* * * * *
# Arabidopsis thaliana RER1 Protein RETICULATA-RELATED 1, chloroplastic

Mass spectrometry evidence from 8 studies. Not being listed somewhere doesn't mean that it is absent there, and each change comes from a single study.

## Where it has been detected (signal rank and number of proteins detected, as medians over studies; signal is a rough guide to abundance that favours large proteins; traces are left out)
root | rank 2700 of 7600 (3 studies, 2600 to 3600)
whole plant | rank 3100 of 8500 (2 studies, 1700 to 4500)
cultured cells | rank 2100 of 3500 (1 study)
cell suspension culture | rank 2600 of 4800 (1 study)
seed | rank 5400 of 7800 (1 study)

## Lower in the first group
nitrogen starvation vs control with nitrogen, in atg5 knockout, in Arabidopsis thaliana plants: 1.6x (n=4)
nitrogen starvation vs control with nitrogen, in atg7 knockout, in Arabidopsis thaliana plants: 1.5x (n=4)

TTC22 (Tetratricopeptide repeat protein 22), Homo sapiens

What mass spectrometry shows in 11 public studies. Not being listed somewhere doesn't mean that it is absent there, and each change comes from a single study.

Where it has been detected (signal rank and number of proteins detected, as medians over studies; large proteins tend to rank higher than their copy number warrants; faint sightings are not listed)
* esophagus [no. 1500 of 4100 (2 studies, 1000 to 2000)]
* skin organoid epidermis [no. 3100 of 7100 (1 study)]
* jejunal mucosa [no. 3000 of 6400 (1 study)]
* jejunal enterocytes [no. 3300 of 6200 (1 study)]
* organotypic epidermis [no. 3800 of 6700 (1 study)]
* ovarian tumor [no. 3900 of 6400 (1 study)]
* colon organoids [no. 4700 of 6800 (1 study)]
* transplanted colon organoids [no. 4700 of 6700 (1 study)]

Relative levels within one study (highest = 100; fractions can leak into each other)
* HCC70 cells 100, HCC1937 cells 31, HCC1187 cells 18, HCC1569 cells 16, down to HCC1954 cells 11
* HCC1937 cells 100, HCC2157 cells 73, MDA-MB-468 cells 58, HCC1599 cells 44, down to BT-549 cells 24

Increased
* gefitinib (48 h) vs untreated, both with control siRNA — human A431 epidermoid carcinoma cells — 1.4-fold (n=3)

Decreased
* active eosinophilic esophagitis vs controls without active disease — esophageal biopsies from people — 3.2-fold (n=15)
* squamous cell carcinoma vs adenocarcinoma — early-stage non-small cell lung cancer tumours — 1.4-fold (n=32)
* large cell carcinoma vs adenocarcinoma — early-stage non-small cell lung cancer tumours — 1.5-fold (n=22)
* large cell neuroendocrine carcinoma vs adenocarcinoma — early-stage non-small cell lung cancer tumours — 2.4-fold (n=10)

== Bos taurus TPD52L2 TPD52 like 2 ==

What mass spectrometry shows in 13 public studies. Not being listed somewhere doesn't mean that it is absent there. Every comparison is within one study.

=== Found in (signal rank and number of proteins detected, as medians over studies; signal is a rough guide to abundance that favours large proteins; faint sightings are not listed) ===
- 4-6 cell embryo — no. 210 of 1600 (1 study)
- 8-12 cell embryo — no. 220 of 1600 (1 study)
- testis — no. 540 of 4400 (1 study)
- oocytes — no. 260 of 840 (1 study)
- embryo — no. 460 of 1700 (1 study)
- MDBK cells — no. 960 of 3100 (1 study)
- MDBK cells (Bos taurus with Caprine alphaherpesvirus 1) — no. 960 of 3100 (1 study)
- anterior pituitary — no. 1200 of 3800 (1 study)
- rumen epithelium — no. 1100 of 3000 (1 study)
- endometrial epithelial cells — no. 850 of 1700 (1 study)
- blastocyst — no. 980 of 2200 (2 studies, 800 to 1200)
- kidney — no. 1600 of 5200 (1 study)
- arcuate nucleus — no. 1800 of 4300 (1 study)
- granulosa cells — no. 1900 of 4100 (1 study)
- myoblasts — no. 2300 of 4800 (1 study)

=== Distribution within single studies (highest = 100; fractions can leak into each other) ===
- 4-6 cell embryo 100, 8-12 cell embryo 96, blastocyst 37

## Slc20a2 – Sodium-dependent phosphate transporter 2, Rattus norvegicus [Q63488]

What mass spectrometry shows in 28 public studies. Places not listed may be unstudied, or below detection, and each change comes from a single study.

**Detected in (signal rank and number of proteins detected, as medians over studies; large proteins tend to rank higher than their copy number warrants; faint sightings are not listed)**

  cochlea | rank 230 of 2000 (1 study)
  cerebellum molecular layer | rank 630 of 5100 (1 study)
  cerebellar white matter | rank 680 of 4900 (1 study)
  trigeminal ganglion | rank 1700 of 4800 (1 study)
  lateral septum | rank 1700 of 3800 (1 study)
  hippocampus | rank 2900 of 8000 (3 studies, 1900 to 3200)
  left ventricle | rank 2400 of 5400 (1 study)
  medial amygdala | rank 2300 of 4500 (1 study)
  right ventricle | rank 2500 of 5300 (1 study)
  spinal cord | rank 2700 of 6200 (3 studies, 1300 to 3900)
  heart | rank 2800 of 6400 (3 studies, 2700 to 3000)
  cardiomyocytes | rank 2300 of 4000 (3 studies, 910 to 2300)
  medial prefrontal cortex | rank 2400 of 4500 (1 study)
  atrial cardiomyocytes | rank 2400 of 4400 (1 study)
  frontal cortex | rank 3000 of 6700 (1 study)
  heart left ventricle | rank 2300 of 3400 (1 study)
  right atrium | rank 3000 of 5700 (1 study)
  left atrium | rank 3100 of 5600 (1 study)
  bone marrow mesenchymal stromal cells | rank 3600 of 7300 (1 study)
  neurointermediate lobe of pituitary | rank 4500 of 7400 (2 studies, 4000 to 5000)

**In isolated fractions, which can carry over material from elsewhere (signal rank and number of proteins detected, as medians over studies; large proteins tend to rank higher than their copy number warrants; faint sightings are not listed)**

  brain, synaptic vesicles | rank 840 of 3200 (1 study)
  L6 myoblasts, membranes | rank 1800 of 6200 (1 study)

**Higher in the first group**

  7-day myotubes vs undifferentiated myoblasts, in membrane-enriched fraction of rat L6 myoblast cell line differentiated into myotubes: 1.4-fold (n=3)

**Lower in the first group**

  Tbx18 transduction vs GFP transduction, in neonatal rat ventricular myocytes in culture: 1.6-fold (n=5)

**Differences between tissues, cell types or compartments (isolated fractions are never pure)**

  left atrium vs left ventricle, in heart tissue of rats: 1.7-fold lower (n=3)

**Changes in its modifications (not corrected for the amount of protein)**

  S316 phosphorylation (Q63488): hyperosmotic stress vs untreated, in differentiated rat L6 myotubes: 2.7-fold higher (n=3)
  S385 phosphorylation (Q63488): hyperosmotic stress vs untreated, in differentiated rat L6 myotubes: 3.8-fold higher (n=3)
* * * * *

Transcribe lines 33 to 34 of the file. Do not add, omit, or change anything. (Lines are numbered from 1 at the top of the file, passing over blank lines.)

== Bos taurus TPD52L2 TPD52 like 2 ==

What mass spectrometry shows in 13 public studies. Not being listed somewhere doesn't mean that it is absent there. Every comparison is within one study.